May Day 2017 marks the 100 year anniversary of the Bolshevik Revolution in Russia. Finally, after decades of being told that capitalism is the end of history, communism is again on the agenda. Nearly three decades since the collapse of the Eastern Bloc, a time during which the capitalists triumphantly pursued every form of brutality and told us that socialist revolution was a colossal mistake, communism is losing its stigma. Capitalists have reacted by increasing their ideological campaign against communism. They go out of their way to remind the working class that there is no hope, by constructing monuments to the “victims” of communism and chiding “millennials” for daring to speak this word anew. Communist revolution remains the great fear for those invested in defending capitalism.
Since the early 1990s the rallying cry for communist revolution could be heard from the global margins, through massive insurrections and people’s wars, and now it is beginning to be heard even at the heart of the imperialist countries. Multiple imperialist wars, an exponential increase in worldwide oppression and exploitation has not silenced resistance or the demand for communist revolution. While it is the habit for the ruling classes to call their victims “naïve” for daring to struggle for a better reality, it is also the habit of these victims to struggle to exist and demand a world deemed impossible by those who would seek to annihilate the majority of life just so capitalist production and profit can persist.
On the global battlefield the contradiction between imperialism and the oppressed masses is becoming more apparent as the most powerful nations seek to secure their interests by bombing and invading more and more regions. Imperialism becomes more parasitic and predatory as it sinks into patterns of attrition: since the invasion of Afghanistan fifteen years ago, the War on Terror has truly shown itself to be a war without end. Imperialism as a system is also reaching its own internal contradiction, the contradiction between competing imperialists, as the unilateral world conceived by the US as a “new world order” crumbles. The contradictions between the US and Russia, between the UK and the EU, between even the US and Canada in certain regions, both produce the possibility of a third world war, but also for increased anti-imperialist resistance.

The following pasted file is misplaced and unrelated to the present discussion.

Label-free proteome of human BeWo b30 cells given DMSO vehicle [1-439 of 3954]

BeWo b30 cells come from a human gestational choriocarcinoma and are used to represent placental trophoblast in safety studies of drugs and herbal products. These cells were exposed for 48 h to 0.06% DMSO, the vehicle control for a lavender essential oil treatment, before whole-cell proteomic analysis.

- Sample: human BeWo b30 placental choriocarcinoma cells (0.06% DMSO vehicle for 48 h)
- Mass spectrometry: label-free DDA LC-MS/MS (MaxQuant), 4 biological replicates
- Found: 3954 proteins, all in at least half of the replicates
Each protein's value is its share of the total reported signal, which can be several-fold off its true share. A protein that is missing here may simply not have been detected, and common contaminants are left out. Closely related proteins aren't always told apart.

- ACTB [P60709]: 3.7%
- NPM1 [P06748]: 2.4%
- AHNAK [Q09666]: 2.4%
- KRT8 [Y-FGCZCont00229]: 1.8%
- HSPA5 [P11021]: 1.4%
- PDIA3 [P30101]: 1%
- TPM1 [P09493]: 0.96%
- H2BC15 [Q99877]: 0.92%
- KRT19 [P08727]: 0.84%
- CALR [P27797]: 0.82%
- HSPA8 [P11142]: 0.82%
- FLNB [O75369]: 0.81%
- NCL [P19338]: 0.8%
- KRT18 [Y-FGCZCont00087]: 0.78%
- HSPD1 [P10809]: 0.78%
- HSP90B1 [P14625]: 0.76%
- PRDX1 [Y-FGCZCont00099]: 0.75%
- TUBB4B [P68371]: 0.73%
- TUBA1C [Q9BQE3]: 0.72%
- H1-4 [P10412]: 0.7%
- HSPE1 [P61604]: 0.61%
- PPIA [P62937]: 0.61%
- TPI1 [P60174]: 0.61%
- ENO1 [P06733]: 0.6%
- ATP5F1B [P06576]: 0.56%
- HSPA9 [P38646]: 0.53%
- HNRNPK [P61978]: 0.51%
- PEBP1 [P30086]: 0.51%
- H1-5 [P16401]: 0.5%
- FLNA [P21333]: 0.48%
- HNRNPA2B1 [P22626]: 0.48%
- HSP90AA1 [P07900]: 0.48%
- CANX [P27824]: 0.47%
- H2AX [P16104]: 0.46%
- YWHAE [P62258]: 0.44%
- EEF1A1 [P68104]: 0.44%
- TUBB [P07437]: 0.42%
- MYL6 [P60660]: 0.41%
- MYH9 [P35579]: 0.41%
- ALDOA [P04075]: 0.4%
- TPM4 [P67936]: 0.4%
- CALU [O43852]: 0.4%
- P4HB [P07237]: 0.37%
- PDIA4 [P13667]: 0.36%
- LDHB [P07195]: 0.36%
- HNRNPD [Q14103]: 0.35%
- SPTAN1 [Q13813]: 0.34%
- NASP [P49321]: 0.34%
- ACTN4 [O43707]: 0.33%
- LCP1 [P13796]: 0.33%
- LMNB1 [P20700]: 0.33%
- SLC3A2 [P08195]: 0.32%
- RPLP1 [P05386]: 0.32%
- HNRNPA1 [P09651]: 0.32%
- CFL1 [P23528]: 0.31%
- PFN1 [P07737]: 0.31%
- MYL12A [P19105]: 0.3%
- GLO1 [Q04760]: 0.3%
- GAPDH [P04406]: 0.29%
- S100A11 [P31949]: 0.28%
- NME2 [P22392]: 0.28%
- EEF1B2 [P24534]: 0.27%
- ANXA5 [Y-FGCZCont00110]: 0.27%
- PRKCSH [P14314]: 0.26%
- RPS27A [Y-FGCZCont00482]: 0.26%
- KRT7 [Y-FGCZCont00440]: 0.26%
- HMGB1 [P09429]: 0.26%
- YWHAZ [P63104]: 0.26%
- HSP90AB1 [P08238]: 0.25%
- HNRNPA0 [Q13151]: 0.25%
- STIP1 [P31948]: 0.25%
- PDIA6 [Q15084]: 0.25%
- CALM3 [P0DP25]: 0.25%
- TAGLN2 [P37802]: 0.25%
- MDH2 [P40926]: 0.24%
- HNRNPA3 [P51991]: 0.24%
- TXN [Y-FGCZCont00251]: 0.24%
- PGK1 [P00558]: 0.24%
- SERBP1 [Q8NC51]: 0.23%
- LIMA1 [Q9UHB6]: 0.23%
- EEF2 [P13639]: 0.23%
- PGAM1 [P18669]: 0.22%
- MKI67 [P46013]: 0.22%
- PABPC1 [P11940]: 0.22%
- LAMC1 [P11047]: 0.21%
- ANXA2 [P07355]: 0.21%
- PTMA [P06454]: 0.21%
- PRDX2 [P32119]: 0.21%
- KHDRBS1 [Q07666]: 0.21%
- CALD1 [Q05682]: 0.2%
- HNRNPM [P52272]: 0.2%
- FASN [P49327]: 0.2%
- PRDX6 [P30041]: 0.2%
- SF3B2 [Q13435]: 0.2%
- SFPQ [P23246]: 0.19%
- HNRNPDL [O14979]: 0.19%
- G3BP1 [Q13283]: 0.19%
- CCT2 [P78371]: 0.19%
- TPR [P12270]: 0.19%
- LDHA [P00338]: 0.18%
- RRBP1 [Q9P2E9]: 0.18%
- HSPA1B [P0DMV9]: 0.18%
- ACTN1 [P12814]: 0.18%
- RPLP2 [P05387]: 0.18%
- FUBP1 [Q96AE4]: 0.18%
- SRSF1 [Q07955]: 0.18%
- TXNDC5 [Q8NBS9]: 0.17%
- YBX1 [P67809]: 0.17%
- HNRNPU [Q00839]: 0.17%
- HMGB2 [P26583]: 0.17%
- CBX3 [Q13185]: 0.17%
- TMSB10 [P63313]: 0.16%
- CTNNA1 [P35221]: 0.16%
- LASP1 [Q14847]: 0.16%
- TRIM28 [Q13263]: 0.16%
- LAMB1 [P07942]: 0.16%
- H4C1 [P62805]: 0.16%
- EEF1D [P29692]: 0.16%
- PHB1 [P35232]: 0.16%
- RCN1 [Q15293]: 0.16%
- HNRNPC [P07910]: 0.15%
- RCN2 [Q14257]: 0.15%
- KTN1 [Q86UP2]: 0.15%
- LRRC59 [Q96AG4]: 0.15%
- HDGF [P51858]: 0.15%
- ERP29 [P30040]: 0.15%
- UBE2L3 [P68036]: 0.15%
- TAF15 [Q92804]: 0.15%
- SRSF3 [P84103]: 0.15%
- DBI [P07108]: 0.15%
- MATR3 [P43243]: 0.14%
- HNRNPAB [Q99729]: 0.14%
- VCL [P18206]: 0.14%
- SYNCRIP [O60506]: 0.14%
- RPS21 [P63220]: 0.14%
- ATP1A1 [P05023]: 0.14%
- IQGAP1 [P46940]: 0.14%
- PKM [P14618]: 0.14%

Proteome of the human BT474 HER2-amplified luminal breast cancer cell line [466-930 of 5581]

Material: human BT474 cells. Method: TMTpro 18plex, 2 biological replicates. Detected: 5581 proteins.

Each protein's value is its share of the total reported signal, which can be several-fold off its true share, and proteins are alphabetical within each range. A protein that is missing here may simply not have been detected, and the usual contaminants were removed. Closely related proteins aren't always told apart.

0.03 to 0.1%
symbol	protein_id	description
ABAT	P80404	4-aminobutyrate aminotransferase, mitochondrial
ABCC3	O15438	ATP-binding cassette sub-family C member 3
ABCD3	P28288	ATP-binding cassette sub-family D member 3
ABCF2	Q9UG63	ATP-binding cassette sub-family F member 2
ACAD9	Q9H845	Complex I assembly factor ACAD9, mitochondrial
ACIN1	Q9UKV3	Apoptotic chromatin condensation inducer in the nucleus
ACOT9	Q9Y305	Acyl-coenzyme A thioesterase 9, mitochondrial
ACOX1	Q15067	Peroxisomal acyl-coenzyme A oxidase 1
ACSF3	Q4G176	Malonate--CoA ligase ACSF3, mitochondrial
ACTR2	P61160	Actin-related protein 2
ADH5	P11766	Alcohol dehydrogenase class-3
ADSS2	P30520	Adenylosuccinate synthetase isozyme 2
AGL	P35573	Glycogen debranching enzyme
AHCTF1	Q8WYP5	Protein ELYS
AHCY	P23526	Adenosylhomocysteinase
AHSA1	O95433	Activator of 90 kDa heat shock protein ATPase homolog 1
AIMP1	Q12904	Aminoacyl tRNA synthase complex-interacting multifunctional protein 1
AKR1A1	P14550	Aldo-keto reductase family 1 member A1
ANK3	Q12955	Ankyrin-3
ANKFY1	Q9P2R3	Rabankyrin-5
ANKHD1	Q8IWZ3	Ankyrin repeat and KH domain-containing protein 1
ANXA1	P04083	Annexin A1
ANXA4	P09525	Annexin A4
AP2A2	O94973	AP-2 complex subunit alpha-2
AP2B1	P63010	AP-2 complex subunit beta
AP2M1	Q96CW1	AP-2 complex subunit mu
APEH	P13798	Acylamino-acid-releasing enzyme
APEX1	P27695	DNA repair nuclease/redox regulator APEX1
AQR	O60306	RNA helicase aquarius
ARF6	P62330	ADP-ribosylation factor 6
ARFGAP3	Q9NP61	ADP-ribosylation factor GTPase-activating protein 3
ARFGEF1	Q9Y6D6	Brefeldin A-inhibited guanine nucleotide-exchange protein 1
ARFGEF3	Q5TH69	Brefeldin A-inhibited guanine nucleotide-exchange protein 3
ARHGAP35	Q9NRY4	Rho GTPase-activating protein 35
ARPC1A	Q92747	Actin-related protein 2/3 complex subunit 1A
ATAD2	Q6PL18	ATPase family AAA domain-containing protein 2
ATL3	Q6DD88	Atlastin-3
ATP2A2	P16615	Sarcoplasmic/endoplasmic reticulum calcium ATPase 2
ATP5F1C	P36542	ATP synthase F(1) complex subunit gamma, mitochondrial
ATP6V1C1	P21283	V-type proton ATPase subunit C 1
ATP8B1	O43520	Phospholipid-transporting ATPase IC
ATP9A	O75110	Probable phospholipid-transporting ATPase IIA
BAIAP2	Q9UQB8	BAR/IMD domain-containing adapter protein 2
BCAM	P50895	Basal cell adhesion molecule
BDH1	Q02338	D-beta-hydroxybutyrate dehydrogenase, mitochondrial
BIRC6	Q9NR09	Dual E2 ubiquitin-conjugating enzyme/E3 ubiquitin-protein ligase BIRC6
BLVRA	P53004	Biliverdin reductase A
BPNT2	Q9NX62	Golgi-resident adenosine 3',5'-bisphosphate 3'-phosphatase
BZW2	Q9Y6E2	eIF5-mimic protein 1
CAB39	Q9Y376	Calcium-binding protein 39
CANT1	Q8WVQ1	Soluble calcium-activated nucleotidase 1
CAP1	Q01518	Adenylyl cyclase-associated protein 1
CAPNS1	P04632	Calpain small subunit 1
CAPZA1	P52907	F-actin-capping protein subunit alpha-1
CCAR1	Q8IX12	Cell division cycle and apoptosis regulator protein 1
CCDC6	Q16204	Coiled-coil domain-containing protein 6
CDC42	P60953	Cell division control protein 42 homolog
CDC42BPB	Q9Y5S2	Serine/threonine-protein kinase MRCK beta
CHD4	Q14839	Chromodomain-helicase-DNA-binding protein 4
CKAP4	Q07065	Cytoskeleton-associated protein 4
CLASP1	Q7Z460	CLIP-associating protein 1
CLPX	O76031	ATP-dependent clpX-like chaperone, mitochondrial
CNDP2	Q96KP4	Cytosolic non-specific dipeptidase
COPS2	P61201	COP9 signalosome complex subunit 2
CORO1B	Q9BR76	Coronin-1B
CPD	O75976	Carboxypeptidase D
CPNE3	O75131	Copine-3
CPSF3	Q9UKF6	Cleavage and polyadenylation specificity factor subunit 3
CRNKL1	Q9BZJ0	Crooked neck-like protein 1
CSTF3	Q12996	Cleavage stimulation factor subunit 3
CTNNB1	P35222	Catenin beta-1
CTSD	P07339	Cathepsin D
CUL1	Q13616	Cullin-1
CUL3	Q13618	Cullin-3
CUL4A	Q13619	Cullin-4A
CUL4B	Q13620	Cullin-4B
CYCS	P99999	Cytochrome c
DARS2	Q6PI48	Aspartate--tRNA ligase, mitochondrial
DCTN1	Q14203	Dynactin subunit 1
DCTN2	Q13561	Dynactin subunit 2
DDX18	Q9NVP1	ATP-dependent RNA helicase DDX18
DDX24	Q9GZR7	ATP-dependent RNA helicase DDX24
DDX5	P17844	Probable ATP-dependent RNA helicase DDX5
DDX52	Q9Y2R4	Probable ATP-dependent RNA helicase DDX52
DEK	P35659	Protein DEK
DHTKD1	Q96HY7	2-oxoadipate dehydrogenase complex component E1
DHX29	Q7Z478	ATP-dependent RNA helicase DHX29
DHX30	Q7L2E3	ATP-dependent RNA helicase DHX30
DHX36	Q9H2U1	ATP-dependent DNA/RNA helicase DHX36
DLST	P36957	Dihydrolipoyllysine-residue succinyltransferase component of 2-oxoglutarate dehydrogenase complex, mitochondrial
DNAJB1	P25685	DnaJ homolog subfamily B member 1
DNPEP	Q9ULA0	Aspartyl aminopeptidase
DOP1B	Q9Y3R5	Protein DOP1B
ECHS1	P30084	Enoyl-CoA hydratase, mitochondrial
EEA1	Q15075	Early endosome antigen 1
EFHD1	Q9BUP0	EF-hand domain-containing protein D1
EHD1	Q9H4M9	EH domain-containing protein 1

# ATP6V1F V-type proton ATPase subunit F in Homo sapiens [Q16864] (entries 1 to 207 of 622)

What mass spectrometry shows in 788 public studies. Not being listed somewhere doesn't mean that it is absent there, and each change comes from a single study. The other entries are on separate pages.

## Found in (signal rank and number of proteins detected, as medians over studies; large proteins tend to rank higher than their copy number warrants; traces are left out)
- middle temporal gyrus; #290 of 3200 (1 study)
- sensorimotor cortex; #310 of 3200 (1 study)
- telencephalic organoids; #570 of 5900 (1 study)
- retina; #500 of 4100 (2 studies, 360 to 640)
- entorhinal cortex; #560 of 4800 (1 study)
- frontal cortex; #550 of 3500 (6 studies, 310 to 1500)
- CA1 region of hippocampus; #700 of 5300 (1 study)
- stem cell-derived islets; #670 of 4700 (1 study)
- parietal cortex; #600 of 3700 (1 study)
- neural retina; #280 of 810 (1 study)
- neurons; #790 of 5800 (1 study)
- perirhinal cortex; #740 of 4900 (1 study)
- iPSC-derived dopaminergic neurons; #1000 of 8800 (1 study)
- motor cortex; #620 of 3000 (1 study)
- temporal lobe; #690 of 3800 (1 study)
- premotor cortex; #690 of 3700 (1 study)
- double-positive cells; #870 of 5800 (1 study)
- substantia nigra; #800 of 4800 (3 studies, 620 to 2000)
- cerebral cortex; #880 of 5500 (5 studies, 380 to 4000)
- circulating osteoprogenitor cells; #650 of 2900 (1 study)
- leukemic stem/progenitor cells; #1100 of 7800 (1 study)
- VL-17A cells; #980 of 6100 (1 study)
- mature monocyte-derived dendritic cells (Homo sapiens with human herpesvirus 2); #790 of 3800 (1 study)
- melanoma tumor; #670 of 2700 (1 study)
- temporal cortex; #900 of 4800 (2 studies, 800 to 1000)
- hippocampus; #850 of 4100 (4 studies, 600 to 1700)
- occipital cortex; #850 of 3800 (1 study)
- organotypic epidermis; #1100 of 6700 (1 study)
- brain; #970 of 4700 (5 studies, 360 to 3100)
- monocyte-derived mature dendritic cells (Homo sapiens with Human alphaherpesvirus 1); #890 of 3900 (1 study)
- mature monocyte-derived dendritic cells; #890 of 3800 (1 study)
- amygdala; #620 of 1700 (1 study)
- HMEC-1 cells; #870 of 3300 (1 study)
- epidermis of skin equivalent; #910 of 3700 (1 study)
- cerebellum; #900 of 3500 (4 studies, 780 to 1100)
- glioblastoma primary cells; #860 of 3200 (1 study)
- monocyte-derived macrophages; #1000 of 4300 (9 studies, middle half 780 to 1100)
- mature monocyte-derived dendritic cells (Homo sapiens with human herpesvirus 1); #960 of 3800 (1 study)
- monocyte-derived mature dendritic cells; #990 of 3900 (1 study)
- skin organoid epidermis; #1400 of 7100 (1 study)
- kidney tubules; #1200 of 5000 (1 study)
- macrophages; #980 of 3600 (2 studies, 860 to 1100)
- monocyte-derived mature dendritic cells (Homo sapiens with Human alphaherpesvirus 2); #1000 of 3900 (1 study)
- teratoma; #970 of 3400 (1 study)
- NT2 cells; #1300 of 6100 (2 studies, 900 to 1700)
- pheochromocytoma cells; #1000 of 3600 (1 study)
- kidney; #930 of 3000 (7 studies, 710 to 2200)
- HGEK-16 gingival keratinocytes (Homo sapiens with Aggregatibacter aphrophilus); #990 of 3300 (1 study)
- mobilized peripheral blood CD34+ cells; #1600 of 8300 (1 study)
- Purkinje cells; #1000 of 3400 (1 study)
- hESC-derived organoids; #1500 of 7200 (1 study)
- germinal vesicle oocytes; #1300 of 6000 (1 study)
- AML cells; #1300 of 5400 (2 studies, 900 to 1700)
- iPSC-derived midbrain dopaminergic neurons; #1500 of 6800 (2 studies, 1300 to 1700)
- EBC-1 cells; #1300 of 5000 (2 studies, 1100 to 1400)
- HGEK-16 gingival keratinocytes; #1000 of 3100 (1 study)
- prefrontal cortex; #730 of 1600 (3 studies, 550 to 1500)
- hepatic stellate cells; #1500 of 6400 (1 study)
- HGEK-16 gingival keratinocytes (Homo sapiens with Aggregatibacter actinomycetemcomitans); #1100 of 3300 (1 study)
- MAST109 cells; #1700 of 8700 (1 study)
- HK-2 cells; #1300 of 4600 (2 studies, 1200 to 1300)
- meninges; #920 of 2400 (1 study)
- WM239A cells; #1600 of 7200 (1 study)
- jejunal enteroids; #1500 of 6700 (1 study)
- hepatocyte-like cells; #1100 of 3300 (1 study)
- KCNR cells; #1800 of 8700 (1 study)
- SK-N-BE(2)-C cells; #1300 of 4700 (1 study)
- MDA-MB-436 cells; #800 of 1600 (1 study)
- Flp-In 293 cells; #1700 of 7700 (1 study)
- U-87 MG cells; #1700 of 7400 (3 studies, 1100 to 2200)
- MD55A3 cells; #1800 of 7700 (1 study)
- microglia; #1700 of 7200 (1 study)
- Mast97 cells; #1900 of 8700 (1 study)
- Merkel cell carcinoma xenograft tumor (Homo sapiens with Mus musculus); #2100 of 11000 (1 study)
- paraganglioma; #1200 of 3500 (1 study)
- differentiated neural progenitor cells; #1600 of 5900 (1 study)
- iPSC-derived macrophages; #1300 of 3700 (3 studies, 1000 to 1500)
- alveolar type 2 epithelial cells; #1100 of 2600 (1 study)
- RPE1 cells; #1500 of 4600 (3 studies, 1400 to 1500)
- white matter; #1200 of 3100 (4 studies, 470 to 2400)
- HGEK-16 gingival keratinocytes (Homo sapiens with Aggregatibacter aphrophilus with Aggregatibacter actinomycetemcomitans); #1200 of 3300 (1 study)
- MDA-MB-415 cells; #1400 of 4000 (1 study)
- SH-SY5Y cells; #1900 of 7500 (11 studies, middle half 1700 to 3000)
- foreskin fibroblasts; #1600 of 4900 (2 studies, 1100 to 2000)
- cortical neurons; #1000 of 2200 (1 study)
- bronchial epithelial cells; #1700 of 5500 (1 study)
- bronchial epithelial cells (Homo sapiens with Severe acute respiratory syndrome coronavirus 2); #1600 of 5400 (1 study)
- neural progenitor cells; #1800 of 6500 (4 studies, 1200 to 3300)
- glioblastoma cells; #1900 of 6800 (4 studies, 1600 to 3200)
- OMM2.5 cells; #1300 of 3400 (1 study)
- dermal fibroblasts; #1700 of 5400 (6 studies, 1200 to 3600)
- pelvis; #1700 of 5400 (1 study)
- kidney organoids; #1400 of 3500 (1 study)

Within the imperialist nations the contradiction between the capitalists and the working class is increasing, no longer as muted as it was even a decade ago. Austerity measures, anti-scientific refusals to deal with climate change, a pitiless war upon multiple oppressed communities, the continued attack on working-class organization and living standards, and even the specter of fascism undermines the myth of capitalist utopia. The long crisis that began in 2008 is still not over for the vast majority, even if profits for capitalists have “recovered”; the most exploited and oppressed have been made to pay for the sins of capitalist mismanagement. All of this increases the possibility of the working-class rediscovering its destiny to overthrow capitalism. Class conflict is increasingly the order of the day.
To borrow an old phrase, the ‘great storm under heaven’ means that the situation is excellent. So many openings, so many rejections of the capitalist vision of reality, innumerable brush-fires that the ruling class attempts to snuff out. Unfortunately, although the objective circumstances are indeed “excellent” the subjective circumstances are still lagging behind. Movementism is still the norm. Revisionism and social-democracy continue to dominate the political left. False hope in social reformism and the electoral circus remains despite failure after failure. Identity politics have succeeded in splintering movements and transforming anti-capitalist struggles into sites for opportunism and NGO careerism. Conversely, old chauvinisms such as racism and sexism continue to infect understandings of the working-class within the socialist old guard. Chauvinisms such as transphobia and cissexism infiltrate the broad movement. In settler-colonial contexts such as Canada the necessity of Indigenous self-determination continues to determine every anti-systemic struggle. Most alarmingly, fascism has reemerged as a serious obstacle because the broad left has failed to create a movement capable of stamping out its return.
Now, more than ever, the failure of the establishment left should be clear. Against the movementist, revisionist, and reformist tendencies we continue to maintain that a contemporary return to the revolutionary communist party is necessary. It is in fact egregious in the face of environmental destruction, austerity measures, the rise of the so-called “alt-right”, imperialist wars, and a disarmed worker’s movement to persist with unaccountable and undisciplined movementism or the kind of revisionist “communism” that appeals to historical recreation societies. The very real dangers of fascism and environmental catastrophe, if we take them seriously, demand that we get our house in order.
We have spent a decade organizing according to this revolutionary ethos. We continue to uphold the necessity of: building a party to wage war upon capitalist reality, organizing the hard-core of the working class for revolution, and taking these tasks seriously. Since our foundation in 2007 we have spread across Canada, and have put these politics in command in all of our efforts. We encourage others to join us in building towards revolution. The overthrow of capitalism, imperialism, and colonialism will not be easy, but it is both possible and necessary.
100 years ago, the working class in Russia overthrew their masters and began to build socialism, a process which set the entire 20th century on fire. 100 years later, despite twists and turns, successes and failures, we carry that legacy forward, and promise to do the same to the 21st century.